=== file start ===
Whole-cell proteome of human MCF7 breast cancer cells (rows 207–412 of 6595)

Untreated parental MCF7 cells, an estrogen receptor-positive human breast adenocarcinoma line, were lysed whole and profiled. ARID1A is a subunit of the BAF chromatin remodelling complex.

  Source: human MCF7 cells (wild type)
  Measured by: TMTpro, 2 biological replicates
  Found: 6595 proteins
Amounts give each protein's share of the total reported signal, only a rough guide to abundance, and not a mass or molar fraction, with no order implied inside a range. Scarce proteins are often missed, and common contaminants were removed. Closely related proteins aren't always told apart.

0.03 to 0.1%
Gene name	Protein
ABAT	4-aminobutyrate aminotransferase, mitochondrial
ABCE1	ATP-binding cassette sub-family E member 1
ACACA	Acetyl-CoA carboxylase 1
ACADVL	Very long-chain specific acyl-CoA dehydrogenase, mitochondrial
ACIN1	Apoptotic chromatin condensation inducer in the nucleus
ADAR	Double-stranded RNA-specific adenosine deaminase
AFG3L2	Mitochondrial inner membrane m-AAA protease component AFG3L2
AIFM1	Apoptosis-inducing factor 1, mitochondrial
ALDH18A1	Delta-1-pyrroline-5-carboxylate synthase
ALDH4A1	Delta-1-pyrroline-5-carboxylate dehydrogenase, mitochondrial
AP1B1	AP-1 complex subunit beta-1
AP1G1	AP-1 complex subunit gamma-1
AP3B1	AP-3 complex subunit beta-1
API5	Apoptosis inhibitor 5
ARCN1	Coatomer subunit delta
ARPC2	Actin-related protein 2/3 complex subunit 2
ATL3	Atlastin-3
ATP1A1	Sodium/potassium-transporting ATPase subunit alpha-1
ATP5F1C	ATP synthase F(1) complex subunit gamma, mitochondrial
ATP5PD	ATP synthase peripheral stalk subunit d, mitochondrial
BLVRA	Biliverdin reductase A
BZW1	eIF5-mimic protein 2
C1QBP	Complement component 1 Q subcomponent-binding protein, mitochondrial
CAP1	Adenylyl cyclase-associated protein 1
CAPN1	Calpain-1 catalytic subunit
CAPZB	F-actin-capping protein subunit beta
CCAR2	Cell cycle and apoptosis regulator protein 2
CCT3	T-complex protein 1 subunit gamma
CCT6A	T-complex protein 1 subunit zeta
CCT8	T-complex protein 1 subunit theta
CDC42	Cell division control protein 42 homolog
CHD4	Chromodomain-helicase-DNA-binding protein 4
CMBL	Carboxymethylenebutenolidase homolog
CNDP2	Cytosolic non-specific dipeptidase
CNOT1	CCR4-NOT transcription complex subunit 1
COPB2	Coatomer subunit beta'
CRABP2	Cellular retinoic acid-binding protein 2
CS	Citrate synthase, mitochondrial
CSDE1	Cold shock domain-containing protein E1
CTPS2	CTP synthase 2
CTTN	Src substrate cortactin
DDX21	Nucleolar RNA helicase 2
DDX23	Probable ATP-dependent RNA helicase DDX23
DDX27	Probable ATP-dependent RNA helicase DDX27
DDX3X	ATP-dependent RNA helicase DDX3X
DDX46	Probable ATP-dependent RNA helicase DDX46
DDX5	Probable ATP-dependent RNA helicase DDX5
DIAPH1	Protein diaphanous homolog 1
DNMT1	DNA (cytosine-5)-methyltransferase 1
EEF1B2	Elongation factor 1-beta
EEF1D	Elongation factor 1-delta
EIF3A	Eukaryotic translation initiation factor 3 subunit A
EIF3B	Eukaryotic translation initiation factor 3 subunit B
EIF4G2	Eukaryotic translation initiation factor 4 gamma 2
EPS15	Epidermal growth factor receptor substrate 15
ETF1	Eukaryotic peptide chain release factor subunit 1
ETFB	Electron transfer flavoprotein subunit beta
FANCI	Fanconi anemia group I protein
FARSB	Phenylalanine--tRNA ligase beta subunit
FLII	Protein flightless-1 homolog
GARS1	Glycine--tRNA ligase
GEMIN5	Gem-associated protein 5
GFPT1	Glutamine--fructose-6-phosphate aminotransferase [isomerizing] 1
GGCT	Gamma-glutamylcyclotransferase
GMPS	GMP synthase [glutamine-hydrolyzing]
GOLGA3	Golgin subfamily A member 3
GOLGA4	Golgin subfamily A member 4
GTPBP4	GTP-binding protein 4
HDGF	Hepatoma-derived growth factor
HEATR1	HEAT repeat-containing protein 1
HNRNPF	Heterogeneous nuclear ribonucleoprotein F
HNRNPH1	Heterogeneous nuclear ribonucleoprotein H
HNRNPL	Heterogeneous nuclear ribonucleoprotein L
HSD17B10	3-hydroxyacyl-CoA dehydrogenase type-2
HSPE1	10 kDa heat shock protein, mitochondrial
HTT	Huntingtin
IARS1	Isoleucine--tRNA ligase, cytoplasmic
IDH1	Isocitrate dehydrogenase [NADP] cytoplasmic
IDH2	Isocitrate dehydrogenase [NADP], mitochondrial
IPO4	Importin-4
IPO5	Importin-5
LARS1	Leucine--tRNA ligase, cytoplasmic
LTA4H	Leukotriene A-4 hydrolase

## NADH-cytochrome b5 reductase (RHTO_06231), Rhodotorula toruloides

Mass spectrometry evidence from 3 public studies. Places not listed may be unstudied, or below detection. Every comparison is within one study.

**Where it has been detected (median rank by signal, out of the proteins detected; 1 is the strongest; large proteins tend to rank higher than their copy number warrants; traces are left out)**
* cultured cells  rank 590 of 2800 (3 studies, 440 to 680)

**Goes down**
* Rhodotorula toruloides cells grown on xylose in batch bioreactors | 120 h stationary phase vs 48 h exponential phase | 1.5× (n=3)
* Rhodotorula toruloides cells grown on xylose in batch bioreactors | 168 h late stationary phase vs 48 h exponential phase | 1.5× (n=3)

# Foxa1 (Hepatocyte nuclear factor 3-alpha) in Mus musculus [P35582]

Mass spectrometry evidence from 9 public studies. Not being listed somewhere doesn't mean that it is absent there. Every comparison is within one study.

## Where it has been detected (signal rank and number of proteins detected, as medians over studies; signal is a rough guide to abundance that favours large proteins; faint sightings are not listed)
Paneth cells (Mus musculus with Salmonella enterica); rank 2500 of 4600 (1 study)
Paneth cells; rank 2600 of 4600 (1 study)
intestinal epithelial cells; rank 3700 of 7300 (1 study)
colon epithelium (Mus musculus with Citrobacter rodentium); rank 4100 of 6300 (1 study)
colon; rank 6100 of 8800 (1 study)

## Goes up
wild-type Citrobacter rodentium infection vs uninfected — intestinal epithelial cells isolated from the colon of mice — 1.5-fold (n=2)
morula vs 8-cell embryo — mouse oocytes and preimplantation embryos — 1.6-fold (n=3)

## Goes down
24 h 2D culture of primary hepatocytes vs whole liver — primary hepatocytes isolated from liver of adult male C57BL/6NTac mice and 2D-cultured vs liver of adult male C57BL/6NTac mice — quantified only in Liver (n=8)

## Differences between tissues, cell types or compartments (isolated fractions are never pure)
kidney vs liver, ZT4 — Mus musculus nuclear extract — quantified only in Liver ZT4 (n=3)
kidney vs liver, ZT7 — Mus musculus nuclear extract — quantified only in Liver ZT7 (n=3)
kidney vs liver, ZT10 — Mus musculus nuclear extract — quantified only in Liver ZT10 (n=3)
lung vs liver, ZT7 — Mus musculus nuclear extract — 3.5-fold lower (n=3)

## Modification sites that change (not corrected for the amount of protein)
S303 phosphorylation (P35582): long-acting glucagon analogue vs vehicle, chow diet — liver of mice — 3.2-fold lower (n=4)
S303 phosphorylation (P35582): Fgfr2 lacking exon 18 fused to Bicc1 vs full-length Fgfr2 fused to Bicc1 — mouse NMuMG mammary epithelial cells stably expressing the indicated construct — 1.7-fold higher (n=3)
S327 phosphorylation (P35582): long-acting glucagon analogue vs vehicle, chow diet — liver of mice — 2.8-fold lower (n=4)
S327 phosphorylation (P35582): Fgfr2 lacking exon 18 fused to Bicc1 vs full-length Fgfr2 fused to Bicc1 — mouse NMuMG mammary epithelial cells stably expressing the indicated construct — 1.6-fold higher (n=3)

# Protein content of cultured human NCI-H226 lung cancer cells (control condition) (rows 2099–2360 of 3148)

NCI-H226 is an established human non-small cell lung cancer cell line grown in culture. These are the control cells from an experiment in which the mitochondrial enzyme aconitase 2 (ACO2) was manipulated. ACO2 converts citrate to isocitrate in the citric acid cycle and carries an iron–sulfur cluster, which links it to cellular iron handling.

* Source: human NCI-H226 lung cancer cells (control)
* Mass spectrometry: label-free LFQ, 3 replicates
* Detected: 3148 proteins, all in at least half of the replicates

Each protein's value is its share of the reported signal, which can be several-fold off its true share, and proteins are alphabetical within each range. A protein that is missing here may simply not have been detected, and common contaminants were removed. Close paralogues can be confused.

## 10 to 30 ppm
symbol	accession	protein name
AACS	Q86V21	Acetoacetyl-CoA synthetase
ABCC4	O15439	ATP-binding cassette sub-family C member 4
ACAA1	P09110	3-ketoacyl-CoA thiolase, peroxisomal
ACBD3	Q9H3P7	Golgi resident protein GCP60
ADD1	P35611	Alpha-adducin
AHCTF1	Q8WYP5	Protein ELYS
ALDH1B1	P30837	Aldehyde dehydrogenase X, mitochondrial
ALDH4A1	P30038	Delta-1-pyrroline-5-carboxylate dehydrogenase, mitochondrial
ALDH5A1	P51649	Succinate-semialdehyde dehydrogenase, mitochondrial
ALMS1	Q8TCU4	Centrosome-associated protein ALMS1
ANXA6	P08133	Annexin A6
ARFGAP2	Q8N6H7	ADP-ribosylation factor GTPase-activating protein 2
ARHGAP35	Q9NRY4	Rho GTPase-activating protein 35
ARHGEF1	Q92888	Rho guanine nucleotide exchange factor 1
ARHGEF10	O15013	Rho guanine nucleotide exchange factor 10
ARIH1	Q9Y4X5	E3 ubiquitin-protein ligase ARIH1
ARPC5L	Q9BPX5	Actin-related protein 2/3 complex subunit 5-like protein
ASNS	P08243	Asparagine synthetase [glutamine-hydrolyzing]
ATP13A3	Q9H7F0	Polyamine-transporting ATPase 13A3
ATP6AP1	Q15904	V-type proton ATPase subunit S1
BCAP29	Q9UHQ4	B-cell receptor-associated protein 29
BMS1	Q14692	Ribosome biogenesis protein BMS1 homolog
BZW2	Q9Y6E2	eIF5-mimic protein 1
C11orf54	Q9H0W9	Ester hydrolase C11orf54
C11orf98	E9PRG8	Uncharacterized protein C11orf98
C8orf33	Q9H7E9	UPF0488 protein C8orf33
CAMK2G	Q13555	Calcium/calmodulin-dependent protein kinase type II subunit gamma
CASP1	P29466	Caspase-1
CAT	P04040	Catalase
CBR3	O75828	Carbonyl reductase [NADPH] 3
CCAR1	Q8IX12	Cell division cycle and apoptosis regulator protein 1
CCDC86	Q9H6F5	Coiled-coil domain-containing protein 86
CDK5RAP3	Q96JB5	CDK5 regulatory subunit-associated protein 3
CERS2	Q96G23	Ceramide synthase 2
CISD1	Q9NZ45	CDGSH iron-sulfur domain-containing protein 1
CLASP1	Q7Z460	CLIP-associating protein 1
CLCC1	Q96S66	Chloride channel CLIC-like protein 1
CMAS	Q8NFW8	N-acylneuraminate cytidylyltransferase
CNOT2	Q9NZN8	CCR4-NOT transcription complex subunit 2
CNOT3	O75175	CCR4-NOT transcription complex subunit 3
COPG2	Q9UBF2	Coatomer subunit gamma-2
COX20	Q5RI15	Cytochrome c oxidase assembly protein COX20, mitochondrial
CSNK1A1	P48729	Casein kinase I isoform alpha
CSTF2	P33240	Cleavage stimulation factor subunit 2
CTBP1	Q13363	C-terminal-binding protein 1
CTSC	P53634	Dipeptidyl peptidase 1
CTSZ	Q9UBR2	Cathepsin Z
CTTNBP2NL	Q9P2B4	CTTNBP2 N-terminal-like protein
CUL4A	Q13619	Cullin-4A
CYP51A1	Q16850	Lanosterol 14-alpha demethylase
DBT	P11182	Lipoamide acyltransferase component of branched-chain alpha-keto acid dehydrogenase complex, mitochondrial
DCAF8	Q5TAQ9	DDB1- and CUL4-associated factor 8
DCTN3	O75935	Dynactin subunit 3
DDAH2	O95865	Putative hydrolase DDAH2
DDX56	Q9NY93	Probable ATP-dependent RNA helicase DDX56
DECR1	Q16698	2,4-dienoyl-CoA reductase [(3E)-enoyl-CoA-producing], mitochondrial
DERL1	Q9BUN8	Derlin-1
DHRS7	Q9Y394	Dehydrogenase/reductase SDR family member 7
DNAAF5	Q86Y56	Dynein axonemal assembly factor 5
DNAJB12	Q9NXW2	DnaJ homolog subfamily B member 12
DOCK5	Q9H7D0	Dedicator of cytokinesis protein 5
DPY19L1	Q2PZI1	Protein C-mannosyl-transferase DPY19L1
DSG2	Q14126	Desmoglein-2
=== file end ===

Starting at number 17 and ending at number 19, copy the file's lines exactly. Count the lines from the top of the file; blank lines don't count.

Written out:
ALDH18A1	Delta-1-pyrroline-5-carboxylate synthase
ALDH4A1	Delta-1-pyrroline-5-carboxylate dehydrogenase, mitochondrial
AP1B1	AP-1 complex subunit beta-1